In today’s rapidly changing world, the ability to consider environmental, social and governance (ESG) issues as part of overall security research is crucial if fund managers are to make a thorough assessment of investment opportunities and portfolio risks. Fortunately, the ongoing increase in the quantity and quality of ESG-related data sources can give fund managers the opportunity to assess ESG risks and opportunities that have not previously been available from company disclosures alone – and to rank the sustainability of companies consistently, on a global basis.
The game changer for ESG research has been the development of artificial intelligence (AI) and machine learning technologies, which can analyse the vast amount of data that is now available, and highlight significant ESG risks – or potential opportunities – related to individual companies. The ESG issues that are identified can be used to build an ESG score for each of the companies that they currently invest in, or that they are considering investing in.
By utilising the power of AI, fund managers can review large amounts of ESG-related data from corporate reports, articles and many other sources, and interpret this data quickly and efficiently to reveal ESG issues, or to verify company reports and third-party ESG research. The output can reveal how companies are positioned across a range of ESG themes, including how they are managing their impact on the Earth’s natural resources and the environment, the effectiveness of human capital development programmes, supply chain risks, and the approach to customer welfare, to name but a few examples.
Understanding ESG risks
Once all this ESG data has been reviewed and interpreted, fund managers can process the results into comparable ESG rankings that can be used to supplement the existing company research of portfolio management and analyst teams, and help support the inclusion of ESG factors in all active investment decisions.
However, turning ESG analysis into ESG scores is a challenge, as ranking companies according to the ESG issues that they face requires certain judgements to be made. Essentially, fund managers need to be able to apply a weighting to the different ESG issues that have been identified.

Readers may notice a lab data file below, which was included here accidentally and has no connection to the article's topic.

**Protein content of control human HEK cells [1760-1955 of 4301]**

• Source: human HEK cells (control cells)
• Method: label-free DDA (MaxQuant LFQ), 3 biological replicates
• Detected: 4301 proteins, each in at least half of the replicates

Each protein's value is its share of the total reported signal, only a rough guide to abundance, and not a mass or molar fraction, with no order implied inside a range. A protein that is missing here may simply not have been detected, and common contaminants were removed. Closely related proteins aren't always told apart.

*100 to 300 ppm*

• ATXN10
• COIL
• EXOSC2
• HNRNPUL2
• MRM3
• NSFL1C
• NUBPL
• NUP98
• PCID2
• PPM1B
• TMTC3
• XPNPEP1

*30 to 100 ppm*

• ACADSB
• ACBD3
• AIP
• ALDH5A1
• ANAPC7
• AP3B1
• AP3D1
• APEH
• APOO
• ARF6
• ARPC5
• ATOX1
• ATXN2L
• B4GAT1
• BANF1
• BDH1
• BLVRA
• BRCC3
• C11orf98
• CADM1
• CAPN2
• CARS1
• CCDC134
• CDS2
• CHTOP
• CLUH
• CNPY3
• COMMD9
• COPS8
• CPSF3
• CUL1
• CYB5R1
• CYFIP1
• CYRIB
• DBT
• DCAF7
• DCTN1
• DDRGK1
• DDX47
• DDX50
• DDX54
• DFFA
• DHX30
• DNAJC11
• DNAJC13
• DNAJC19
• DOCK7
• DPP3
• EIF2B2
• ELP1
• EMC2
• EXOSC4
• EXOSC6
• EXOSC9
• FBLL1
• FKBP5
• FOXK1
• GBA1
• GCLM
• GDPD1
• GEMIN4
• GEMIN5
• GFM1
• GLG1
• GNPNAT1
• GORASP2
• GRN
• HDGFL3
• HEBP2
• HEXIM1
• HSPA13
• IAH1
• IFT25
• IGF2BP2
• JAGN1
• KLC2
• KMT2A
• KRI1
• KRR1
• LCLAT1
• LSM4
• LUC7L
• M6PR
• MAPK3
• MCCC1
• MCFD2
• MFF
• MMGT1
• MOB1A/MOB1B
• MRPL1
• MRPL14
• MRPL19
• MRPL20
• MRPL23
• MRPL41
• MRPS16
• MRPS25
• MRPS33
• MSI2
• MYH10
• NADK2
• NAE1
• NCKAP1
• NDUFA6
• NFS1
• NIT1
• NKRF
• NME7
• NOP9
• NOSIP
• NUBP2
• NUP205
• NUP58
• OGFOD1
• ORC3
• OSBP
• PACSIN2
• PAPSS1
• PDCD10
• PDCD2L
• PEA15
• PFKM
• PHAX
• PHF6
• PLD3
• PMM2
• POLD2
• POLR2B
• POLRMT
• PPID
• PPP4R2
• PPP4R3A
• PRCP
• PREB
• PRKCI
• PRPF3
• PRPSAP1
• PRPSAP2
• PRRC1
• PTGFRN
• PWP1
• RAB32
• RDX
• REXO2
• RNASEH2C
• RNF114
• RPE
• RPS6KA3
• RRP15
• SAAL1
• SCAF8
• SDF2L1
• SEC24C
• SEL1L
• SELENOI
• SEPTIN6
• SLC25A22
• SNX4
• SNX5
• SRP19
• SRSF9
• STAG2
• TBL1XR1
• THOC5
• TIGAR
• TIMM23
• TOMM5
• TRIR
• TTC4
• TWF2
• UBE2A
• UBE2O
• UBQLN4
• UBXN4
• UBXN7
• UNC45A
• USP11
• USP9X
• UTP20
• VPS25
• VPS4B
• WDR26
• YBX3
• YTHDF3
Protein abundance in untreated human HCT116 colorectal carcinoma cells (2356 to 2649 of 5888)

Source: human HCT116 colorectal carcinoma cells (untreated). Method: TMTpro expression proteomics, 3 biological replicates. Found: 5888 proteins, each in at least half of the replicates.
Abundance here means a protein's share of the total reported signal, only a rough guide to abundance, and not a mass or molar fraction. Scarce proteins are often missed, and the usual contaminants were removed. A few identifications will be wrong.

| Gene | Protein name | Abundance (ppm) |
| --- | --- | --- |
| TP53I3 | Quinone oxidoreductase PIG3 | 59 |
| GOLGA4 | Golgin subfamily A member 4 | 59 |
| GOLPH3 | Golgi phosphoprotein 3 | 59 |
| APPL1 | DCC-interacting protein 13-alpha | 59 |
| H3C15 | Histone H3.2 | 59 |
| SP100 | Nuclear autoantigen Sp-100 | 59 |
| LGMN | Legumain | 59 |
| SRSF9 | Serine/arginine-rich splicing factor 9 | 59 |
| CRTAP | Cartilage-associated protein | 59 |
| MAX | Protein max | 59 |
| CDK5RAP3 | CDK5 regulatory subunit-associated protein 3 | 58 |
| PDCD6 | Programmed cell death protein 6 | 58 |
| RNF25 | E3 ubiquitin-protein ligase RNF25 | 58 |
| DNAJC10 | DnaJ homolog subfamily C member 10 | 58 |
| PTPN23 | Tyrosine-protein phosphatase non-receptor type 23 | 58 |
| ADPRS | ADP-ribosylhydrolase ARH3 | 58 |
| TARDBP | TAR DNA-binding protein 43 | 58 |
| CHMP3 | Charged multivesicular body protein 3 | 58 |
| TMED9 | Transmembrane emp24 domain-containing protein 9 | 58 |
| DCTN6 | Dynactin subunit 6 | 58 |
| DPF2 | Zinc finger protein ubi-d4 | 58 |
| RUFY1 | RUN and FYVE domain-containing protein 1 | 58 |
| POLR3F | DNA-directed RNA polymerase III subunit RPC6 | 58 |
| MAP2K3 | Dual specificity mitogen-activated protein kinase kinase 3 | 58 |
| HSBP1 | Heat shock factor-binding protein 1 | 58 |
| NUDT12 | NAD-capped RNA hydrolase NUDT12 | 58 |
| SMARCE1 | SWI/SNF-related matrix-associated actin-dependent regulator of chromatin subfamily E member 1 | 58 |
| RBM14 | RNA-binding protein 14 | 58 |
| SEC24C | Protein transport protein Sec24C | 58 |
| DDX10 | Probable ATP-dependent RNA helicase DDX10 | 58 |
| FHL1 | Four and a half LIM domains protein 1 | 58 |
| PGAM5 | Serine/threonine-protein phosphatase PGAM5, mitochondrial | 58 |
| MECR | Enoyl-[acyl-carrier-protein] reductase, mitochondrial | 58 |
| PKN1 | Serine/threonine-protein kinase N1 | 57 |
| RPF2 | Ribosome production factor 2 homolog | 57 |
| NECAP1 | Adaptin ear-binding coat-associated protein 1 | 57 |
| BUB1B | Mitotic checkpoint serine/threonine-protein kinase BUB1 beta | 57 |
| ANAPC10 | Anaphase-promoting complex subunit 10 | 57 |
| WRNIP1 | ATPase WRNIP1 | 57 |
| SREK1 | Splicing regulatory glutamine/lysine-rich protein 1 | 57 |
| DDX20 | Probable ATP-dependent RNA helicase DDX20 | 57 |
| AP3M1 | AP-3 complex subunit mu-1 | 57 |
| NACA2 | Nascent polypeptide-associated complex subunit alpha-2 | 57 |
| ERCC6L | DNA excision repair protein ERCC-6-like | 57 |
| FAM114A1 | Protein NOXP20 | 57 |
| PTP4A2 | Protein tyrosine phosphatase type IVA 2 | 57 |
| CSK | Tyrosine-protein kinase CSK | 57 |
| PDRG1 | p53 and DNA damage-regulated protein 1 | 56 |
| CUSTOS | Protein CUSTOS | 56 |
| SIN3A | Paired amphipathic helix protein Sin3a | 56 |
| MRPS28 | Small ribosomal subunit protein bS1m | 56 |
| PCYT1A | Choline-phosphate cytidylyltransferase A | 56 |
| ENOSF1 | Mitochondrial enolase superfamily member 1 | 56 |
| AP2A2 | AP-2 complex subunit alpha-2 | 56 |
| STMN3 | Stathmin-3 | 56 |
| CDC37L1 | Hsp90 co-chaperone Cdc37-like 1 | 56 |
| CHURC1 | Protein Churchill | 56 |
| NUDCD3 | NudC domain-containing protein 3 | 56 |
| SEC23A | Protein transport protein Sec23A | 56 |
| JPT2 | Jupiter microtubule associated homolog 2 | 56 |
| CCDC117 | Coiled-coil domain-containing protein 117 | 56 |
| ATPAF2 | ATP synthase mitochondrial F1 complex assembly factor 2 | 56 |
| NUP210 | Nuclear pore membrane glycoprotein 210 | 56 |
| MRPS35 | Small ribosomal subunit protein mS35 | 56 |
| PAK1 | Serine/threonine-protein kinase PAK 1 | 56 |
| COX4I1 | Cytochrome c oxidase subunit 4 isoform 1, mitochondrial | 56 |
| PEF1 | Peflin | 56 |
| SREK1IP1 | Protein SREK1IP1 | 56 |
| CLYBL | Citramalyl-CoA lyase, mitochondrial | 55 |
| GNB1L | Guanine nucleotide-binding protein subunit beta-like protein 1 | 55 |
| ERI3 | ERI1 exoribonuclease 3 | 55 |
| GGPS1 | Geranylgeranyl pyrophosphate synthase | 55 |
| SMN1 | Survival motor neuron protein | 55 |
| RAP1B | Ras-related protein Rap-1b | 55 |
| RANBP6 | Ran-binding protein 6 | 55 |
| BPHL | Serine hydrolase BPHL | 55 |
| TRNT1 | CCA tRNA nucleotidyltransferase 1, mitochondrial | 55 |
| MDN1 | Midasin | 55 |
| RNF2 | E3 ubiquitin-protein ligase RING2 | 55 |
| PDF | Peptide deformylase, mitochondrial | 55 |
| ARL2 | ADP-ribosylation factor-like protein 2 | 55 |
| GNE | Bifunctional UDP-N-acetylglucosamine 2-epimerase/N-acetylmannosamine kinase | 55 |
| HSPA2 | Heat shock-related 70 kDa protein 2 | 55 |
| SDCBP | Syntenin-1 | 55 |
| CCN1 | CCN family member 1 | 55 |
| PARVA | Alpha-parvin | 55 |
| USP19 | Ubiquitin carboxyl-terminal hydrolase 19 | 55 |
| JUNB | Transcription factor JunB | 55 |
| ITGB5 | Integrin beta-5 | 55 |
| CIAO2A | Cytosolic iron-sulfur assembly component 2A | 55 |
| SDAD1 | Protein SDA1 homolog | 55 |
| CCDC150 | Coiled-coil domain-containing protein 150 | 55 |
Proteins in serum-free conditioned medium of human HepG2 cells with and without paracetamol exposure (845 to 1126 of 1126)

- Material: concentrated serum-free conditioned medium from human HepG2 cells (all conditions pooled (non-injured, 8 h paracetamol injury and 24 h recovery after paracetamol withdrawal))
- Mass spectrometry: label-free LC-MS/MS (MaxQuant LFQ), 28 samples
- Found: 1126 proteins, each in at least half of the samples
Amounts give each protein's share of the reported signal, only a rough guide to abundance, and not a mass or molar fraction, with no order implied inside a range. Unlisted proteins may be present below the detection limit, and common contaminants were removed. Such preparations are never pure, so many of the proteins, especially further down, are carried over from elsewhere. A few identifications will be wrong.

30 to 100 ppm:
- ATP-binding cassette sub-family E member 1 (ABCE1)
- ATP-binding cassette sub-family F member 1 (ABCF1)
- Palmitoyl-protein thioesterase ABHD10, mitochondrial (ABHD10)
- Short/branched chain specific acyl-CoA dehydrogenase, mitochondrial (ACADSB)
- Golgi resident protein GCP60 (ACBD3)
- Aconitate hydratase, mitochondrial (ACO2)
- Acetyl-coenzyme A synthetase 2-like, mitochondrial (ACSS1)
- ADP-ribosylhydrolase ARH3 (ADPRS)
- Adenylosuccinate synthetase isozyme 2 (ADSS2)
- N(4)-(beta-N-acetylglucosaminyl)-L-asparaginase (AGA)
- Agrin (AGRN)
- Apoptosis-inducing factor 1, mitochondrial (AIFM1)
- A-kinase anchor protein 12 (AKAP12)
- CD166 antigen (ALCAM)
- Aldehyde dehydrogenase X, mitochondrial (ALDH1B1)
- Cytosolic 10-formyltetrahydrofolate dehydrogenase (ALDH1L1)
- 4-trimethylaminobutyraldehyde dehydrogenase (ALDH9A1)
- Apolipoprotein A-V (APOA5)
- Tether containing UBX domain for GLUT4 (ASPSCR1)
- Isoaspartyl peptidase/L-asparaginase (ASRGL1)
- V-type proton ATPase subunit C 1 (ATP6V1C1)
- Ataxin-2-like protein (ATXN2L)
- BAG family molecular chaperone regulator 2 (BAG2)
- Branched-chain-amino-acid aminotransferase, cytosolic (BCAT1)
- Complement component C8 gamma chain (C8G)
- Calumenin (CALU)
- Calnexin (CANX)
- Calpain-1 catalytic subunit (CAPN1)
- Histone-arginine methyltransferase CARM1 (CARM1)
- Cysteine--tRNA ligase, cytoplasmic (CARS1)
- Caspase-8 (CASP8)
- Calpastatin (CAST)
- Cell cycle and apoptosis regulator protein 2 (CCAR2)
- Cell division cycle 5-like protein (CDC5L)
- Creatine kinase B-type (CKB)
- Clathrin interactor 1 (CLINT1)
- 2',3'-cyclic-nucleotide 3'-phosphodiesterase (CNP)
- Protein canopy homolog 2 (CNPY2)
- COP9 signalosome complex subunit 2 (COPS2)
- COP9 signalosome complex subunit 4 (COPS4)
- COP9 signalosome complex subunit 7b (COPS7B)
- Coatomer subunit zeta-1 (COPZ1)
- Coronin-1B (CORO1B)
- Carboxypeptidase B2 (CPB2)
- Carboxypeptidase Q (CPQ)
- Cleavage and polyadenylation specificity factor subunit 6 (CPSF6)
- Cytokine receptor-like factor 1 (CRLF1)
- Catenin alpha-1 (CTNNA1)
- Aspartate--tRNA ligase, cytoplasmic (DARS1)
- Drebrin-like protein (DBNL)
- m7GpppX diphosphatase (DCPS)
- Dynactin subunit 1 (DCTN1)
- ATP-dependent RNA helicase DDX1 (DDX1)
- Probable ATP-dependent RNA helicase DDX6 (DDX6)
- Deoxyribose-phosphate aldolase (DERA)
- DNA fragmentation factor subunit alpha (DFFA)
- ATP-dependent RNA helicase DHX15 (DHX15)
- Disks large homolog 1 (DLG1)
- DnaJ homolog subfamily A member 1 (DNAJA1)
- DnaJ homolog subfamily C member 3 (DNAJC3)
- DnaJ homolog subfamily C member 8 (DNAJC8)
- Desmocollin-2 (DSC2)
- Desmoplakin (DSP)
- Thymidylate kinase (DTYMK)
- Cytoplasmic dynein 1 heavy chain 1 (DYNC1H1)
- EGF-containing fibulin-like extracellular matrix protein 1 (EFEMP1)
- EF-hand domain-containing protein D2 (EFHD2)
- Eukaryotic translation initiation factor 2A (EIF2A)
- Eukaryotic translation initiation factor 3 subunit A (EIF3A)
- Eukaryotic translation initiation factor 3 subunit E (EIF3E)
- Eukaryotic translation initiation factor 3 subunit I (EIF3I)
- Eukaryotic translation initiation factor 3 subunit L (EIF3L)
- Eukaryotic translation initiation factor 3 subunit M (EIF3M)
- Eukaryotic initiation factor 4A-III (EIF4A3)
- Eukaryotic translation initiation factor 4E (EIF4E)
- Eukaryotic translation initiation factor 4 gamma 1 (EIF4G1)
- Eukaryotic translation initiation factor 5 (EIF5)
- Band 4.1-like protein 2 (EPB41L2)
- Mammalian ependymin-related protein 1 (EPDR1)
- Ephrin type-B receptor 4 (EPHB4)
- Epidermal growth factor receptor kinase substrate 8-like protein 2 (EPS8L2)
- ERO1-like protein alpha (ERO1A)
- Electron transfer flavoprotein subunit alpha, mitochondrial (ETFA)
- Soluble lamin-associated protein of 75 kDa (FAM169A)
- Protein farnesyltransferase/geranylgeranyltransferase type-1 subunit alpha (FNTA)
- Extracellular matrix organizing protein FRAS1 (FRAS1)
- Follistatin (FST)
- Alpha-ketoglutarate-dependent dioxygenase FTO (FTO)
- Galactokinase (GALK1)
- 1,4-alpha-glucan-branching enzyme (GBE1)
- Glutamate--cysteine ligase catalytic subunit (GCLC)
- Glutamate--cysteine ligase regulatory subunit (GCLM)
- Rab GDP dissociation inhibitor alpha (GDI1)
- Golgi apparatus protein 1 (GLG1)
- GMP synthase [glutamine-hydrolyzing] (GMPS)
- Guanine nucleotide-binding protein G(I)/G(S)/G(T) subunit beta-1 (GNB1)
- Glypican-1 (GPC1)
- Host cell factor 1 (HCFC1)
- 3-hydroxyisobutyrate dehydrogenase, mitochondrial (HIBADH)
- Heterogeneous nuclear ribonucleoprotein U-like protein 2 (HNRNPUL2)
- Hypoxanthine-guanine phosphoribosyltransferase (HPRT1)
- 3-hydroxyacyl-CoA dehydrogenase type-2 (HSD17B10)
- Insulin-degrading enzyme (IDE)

Thanks to their broad coverage across markets and asset classes, we believe larger managers with active research capabilities will have an advantage in this area. At J.P. Morgan Asset Management, for example, our ESG scoring system leverages company disclosures, third-party estimates of environmental impact, data science signals, and alternative data sets provided by external vendors. We attach weights to the different ESG issues identified based on the insights of our sector analysts who, crucially, have many years’ experience identifying financially material ESG factors – and who therefore understand the specific challenges within sectors and regions.
A comprehensive ESG scoring system
As visibility of companies’ performance on key ESG indicators improves, it is becoming possible for fund managers with the relevant expertise and resources to make more accurate sustainability assessments and, therefore, take better-informed investment decisions on behalf of their clients.
We believe ESG scoring systems that combine active research with data science have the ability to make full use of the available data, allowing fund managers to drill down into individual data points, such as greenhouse gas emissions and supply chain-related metrics, so that they can integrate financially material ESG risks and opportunities into their broader security research.